eLetters

154 e-Letters

published between 2008 and 2011

  • Cancer Risk in Multiple Sclerosis
    Edward J. Needham

    We were interested to read the meta-analysis by Handel and Ramagopalan,1 summarising the body of evidence which points towards a reduction of cancer risk in patients with multiple sclerosis.

    We performed a study investigating the same question, using our hospital's clinical coding database to compare the frequency of cancer in all multiple sclerosis patients admitted over a 10 year period (1090 patients), with...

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  • Anatomical stenosis of the internal jugular veins : supportive evidence of chronic cerebrospinal venous insufficiency ?
    Andrea Baiocchini

    We write in relation to the editorial commentary from Khan et Tselis (1) who rightly suggest caution to consider chronic cerebrospinal venous insufficiency (CCSVI) as a pathological entity and cast serious doubt on its relevance to multiple sclerosis (MS); they forecast properly designed studies to investigate the relevance of CCSVI to MS, in order to carry out interventional procedures. The absence of extracranial venous...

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  • Recovery or maintenace?
    Birgitta Langhammer

    We read with interest the meta-analysis with the focus on physiotherapy interventions late after stroke and we would like to thank the authors for their effort to shed light on this subject. Interventions late after stroke are an important area of rehabilitation that has been neglected. There most certainly is a need for rehabilitation and exercise tailored for stroke survivors late after onset. As the authors point out...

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  • The clinico-radiological spectrum of cortical convexity subarachnoid haemorrhage
    Cesar Tabernero

    We have read with great interest the work of Dhollander et al. [1] and express our congratulation for their wonderful work, but we would like to add some considerations. The authors describe two patients presenting clinically transient neurological deficit and radiologically with a focal cortical subarachnoid haemorrhage in the brain CT and multifocal cortical siderosis in brain MR. They compare their patients with the clas...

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  • Disease progression or deterioration?
    G Stern

    Most authorities, from Samuel Johnson's to the current Oxford University Dictionary, define "progression" as a change for the better stemming from the Latin "prograde" to improve continuously and "deterioration" as a change for the worse (Latin "deteriore"). Yet most neurological journals appear to accept "disease progression" (as in secondary progressive multiple sclerosis and progressive supranuclear palsy) to indicat...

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  • Anaplastic oligodendroglial tumors: Do gray matter involvement correlate with 1p19q codeletion?
    Gentian Kaloshi

    Gentian Kaloshi, Mentor Petrela

    In their recently published article, Kim et al (1) describe the imaging characteristics of anaplastic oligodendroglioma and anaplastic oligoastrocytoma (AO/AOAs) in an effort to correlate them with molecular alterations. They try to conclude that high-grade oligodendroglial tumors (AO/AOAs) share a similar relationship between radiological characteristics and molecular signatures...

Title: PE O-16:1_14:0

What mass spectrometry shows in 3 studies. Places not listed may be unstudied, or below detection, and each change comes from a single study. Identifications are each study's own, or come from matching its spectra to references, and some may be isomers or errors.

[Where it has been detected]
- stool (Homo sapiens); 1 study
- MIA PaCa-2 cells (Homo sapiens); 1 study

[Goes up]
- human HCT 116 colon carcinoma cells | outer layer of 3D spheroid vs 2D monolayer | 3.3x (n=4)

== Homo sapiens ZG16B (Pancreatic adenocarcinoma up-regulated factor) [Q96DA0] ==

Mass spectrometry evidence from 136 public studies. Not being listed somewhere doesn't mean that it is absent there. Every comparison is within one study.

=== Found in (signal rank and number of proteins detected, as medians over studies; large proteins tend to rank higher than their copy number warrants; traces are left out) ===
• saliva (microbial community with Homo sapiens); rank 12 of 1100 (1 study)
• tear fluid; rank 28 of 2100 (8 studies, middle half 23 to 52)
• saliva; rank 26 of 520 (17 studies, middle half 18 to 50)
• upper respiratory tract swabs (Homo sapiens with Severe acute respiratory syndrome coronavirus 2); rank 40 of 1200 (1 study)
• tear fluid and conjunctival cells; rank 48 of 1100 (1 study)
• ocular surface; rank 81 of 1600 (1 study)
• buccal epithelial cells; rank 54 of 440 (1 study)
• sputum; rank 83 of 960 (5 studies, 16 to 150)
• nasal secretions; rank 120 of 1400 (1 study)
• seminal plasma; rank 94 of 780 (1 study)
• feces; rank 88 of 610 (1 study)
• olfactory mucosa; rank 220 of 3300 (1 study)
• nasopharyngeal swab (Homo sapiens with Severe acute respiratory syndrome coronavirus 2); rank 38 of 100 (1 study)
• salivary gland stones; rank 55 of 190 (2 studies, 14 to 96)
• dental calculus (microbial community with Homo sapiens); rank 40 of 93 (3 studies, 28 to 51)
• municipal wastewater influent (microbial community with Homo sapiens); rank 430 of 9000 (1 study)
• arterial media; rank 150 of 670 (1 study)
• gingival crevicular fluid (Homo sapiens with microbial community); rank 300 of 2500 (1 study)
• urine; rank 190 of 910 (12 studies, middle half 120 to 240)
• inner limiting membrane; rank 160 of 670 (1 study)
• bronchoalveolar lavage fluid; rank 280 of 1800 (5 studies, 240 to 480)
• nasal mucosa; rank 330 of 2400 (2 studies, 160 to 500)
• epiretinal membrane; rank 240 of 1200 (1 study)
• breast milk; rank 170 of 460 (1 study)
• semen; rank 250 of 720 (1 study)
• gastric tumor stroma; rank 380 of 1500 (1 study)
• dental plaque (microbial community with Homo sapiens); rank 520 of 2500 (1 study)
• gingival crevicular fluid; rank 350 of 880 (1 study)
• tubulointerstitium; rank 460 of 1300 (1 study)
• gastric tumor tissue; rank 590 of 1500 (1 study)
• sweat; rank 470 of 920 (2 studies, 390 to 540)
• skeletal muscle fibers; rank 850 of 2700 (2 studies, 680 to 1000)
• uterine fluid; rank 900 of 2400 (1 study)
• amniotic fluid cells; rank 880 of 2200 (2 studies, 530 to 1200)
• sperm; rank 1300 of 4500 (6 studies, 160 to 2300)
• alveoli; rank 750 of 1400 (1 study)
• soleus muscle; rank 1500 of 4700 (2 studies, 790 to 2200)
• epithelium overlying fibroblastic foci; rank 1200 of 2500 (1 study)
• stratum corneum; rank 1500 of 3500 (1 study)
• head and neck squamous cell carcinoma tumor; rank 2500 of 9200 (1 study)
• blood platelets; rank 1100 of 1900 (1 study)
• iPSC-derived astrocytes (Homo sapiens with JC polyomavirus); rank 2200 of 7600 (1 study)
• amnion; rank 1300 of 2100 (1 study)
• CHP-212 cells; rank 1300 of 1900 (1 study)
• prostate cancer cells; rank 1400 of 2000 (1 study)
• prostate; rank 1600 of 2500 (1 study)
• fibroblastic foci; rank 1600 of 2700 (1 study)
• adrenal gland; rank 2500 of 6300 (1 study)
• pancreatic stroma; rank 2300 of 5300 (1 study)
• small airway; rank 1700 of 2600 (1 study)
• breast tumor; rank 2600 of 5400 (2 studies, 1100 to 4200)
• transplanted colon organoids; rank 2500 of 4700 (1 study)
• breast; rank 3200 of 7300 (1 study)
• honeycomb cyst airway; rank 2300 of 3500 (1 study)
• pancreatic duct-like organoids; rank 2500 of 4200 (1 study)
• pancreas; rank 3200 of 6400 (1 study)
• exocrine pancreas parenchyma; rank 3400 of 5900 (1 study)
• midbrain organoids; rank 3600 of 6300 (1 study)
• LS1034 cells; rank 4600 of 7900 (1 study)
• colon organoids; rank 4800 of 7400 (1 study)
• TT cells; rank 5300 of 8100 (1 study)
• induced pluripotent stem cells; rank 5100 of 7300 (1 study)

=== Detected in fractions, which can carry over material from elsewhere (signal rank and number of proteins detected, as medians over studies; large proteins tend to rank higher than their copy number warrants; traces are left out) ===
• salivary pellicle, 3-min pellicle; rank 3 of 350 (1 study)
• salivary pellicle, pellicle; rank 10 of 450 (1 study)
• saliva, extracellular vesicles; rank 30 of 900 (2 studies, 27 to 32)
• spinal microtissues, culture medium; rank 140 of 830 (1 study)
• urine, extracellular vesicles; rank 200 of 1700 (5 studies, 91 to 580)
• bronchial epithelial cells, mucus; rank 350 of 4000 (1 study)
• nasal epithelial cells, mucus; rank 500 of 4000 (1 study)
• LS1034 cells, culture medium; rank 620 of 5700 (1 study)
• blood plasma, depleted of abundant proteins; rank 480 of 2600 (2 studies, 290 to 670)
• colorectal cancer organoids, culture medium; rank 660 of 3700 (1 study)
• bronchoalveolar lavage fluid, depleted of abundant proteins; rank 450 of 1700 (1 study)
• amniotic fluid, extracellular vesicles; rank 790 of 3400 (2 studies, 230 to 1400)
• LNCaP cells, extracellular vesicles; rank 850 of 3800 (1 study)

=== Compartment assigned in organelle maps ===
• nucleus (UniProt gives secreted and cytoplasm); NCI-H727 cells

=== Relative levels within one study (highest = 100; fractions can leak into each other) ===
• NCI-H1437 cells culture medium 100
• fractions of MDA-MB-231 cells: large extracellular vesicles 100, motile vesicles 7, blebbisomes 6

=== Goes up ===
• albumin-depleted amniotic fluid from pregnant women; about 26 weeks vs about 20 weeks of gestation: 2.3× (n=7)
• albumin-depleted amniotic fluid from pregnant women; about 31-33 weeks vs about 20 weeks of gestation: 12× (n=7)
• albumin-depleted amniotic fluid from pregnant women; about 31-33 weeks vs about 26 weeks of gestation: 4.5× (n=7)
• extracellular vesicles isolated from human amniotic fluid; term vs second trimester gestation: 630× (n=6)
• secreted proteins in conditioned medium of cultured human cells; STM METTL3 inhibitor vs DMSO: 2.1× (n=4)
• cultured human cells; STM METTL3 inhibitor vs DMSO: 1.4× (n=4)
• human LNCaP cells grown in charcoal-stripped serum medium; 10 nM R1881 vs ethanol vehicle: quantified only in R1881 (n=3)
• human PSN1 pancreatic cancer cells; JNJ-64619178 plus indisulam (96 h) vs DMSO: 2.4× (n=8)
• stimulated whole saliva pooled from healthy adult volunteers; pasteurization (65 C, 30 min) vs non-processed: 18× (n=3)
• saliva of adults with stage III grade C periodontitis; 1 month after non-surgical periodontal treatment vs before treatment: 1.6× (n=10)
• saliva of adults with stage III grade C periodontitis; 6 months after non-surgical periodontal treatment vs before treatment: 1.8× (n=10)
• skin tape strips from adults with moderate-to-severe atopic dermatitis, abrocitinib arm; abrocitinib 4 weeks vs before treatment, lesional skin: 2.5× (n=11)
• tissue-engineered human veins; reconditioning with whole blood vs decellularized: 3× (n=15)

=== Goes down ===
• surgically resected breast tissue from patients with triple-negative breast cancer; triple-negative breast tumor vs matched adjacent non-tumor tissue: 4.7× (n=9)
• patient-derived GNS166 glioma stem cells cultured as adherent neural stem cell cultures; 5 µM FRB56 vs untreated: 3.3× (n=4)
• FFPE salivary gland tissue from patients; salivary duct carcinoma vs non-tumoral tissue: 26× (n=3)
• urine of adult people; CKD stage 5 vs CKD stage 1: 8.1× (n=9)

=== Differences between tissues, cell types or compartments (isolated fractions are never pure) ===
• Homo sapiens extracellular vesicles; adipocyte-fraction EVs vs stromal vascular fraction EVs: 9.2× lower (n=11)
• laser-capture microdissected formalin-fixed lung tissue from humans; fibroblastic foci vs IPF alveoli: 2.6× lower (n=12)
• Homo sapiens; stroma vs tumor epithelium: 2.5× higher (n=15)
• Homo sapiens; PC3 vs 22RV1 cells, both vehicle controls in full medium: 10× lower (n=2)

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  • CSF biomarkers in the differential diagnosis of Alzheimer's disease and frontal variant of frontotemporal dementia
    Massimo Franceschi

    Dear Sirs,

    we read with great interest the paper by Cruz de Souza et al (1) , since we conducted a similar clinical experience, with slightly different findings In order to achieve data regarding the usability and reliability in the "real world" of CSF biomarkers in the early differentiation of Alzheimer Disease (AD) from frontal variant of Fronto-Temporal Dementia (fvFTD) , we designed a prospective study in w...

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  • Evidence seriously flawed due to survival-related biases and confounding
    Igor Karp

    We read with great interest a recent article by D'hooghe et al. (1) on long-term effects of childbirth on MS. Unfortunately, the study appears to have been subject to important biases (in addition to those discussed by the authors themselves, including, notably, confounding).

    The first bias - namely, the left-truncation bias (2) - has to do with the fact that to be included in the analyses, patients had to be "...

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  • Elevation of Anti-MuSK antibody in a case with oculopharyngeal myopathy showing chondroitin sulfate deficiency
    Ichiro Yabe

    In 2002, we reported in this journal a patient with corticosteroid- responsive oculopharyngeal myopathy and an absence of chondroitin sulfate in muscle biopsies [1]. In recent years, the patient was found to have antibodies against muscle-specific kinase (MuSK). This female patient presented in 1993 at the age of 42 years with proximal muscle weakness in the neck and difficulty in swallowing, followed by blepharoptosis an...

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  • Early therapeutic intervention for hyponatremia after subarachnoid haemorrhage
    Satoru Takeuchi

    We read with interest the recent study by Zheng et al.[1] The authors assessed the predictive value of hyponatremia for poor outcome or cerebral infarction in high-grade patients after aneurysmal subarachnoid haemorrhage (aSAH), and concluded that hyponatremia did not predict poor outcome in all-grade aSAH patients, whereas late-onset (3 days after aSAH) hyponatremia in high-grade aSAH patients was associated with cerebral...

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